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View Diary: Florida Governor Rick Scott Takes Aim at University Tenure (205 comments)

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  •  No - it's not (2+ / 0-)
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    Hopeful Skeptic, MarkC

    Where do you get that idea?

    "The two pioneering forces of modern sensibility are Jewish moral seriousness and homosexual aestheticism and irony." Susan Sontag

    by Shane Hensinger on Thu Sep 22, 2011 at 05:57:27 PM PDT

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    •  From a radical professor who works there. n/t (0+ / 0-)
      •  Well to a radical EVERYONE is conservative (1+ / 0-)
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        pengiep

        But Berkeley, despite the token conservative or two on the faculty, is most definitely NOT conservative.

        "The two pioneering forces of modern sensibility are Jewish moral seriousness and homosexual aestheticism and irony." Susan Sontag

        by Shane Hensinger on Thu Sep 22, 2011 at 06:21:33 PM PDT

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    •  Perhaps it would be better to state (1+ / 0-)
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      Hopeful Skeptic

      that the administration and some faculty members at Berkeley are not as progressive/liberal/radical as the institution's reputation would suggest.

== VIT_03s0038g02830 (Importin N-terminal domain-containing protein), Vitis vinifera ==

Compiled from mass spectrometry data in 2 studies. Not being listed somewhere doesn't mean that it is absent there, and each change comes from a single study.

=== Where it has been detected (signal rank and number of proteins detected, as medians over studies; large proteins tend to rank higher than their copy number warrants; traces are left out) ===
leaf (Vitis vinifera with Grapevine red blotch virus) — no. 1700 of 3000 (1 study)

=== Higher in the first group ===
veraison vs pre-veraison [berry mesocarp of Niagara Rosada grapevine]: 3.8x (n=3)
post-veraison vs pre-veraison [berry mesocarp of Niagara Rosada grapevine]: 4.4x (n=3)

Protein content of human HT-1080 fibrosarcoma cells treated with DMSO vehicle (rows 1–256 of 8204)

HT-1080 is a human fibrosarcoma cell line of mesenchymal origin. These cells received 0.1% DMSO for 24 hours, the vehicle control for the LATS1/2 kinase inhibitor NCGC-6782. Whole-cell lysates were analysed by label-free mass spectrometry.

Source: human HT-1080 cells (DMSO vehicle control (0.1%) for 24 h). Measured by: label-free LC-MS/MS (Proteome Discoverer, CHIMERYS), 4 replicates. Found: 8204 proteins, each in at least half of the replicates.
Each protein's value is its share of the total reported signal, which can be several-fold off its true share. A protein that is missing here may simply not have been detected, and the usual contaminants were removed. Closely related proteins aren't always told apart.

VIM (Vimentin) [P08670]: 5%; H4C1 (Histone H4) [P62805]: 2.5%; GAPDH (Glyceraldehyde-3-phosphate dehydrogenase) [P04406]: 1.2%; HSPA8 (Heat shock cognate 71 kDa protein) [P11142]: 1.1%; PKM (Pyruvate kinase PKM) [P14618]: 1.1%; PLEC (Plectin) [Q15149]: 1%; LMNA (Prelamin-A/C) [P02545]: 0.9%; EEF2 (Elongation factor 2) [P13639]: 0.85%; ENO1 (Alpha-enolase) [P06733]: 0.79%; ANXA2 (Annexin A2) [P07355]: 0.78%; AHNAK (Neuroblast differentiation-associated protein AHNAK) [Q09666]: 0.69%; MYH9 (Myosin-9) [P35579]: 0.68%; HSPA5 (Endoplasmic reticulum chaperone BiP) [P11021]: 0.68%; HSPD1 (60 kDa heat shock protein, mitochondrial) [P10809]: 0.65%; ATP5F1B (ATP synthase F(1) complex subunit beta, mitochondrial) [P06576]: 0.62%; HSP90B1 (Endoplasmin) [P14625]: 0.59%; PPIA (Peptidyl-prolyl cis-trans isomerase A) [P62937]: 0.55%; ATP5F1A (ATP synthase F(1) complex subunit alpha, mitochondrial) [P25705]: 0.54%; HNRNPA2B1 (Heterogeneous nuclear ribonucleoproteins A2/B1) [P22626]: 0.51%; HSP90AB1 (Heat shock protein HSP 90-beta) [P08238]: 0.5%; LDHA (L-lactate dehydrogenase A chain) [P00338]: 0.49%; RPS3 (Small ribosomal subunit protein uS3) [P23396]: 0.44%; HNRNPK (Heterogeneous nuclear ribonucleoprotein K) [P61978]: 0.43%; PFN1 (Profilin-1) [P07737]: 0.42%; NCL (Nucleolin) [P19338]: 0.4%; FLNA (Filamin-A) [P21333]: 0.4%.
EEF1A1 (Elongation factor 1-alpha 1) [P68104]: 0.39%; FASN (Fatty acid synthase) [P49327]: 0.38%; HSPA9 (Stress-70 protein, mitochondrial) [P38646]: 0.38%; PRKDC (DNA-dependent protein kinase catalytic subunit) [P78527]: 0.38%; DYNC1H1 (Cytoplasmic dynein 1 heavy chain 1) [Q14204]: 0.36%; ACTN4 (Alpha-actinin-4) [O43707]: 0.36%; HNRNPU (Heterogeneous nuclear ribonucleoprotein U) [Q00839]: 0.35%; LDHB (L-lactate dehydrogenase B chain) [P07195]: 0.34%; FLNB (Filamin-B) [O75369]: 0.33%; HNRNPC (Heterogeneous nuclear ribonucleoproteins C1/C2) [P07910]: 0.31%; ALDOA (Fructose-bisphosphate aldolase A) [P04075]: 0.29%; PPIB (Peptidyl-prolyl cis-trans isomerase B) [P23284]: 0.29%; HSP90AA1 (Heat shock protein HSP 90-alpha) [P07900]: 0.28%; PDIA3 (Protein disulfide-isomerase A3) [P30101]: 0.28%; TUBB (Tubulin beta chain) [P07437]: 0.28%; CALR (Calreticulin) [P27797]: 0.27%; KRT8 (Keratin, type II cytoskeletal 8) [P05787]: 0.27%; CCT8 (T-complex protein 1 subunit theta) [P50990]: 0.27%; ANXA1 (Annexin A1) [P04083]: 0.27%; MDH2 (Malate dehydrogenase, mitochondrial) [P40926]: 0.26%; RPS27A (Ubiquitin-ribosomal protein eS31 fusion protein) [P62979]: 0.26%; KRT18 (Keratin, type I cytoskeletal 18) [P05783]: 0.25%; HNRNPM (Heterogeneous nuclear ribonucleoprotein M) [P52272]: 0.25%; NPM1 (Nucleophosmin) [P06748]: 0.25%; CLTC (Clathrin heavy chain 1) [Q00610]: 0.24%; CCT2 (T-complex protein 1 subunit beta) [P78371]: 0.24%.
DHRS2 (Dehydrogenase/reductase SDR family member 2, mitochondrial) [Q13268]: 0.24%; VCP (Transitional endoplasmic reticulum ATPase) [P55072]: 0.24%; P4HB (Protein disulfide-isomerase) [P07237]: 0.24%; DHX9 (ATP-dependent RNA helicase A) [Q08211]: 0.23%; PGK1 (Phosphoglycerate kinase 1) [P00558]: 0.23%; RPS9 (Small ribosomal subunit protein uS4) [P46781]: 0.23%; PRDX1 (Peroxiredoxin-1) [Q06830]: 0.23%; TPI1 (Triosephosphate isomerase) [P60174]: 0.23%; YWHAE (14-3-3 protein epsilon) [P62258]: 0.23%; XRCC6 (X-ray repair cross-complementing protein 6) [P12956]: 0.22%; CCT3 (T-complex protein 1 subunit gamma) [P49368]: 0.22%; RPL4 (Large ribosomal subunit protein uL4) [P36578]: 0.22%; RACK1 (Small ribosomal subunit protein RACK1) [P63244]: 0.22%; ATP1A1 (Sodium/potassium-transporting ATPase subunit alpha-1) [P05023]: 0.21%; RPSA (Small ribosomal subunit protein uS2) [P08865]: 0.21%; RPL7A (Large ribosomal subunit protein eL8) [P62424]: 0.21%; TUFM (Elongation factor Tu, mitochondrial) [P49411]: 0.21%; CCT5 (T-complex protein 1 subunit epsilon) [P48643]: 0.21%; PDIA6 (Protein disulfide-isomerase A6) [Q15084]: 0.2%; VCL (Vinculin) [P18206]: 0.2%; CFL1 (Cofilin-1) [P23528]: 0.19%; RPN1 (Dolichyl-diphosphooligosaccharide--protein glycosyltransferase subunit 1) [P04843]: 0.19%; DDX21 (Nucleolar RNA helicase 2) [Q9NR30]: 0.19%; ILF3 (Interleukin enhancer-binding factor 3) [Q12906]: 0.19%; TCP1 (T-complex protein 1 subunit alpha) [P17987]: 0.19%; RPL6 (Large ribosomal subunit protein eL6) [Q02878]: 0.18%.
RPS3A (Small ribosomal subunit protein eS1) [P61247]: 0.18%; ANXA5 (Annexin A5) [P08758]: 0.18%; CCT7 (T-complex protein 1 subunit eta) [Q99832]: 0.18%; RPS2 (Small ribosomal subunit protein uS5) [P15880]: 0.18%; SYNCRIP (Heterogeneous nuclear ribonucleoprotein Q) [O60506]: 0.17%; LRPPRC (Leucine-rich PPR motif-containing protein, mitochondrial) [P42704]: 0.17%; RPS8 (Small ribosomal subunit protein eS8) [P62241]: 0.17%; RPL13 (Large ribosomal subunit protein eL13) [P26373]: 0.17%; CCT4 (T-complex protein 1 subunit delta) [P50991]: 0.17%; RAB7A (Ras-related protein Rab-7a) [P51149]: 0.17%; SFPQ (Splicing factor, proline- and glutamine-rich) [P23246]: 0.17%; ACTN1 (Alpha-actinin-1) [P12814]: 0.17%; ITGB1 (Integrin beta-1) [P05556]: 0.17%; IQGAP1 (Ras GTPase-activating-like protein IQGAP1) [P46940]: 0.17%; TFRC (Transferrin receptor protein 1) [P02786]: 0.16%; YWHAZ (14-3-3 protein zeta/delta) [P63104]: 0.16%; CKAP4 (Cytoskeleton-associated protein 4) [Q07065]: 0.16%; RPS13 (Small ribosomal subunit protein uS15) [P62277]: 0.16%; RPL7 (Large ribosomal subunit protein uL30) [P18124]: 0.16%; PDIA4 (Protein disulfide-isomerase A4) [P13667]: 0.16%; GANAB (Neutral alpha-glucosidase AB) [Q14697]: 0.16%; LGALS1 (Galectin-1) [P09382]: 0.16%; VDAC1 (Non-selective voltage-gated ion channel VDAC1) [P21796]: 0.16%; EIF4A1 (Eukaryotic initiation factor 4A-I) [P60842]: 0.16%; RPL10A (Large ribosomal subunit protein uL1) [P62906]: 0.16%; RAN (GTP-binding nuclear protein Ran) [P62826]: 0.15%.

•  Fair enough (1+ / 0-)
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        MarkC

        But the myth never really jibes with reality. Berkeley is a state school - part of the UC system so that is always a check on how far left it can go. Private universities have a lot more leeway there than do public.

        And Berkeley, the city, is not as radical as some would suspect. For example - public nudity is illegal in Berkeley where it's not in San Francisco.

        "The two pioneering forces of modern sensibility are Jewish moral seriousness and homosexual aestheticism and irony." Susan Sontag

        by Shane Hensinger on Thu Sep 22, 2011 at 06:27:47 PM PDT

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      •  True, (0+ / 0-)

        but listening to recordings of the faculty during the Sixties on KPFK last spring, I realized that the faculty at that time had very mixed reception of the Free Speech Movement.

        As a Berkeley prof, I can say that the faculty are acutely aware that times have changed and that the whole enterprise of public education is in jeopardy. So there is perhaps less attention for some of the classic Berkeley causes because there is a sense that getting involved in skirmishes is not as important as figuring out how to fight the war of continuous de-funding that is now being waged. Let me put it this way, I still want to increase access, fairness, and diversity on campus as much as before, but if there is no campus then what good are they?

        I have heard some faculty who were here during the 1960's say that things have changed. I was born in the 1960's so I can't judge if things have changed. But I'd suggest that since the Draft is gone and the Shock Doctrine is here, both tactics and strategy have probably shifted in the service of the same progressive goals.

        "Stare at the monster: remark/ How difficult it is to define just what/ Amounts to monstrosity in that/ Very ordinary appearance." - Ted Hughes

        by MarkC on Fri Sep 23, 2011 at 01:14:36 PM PDT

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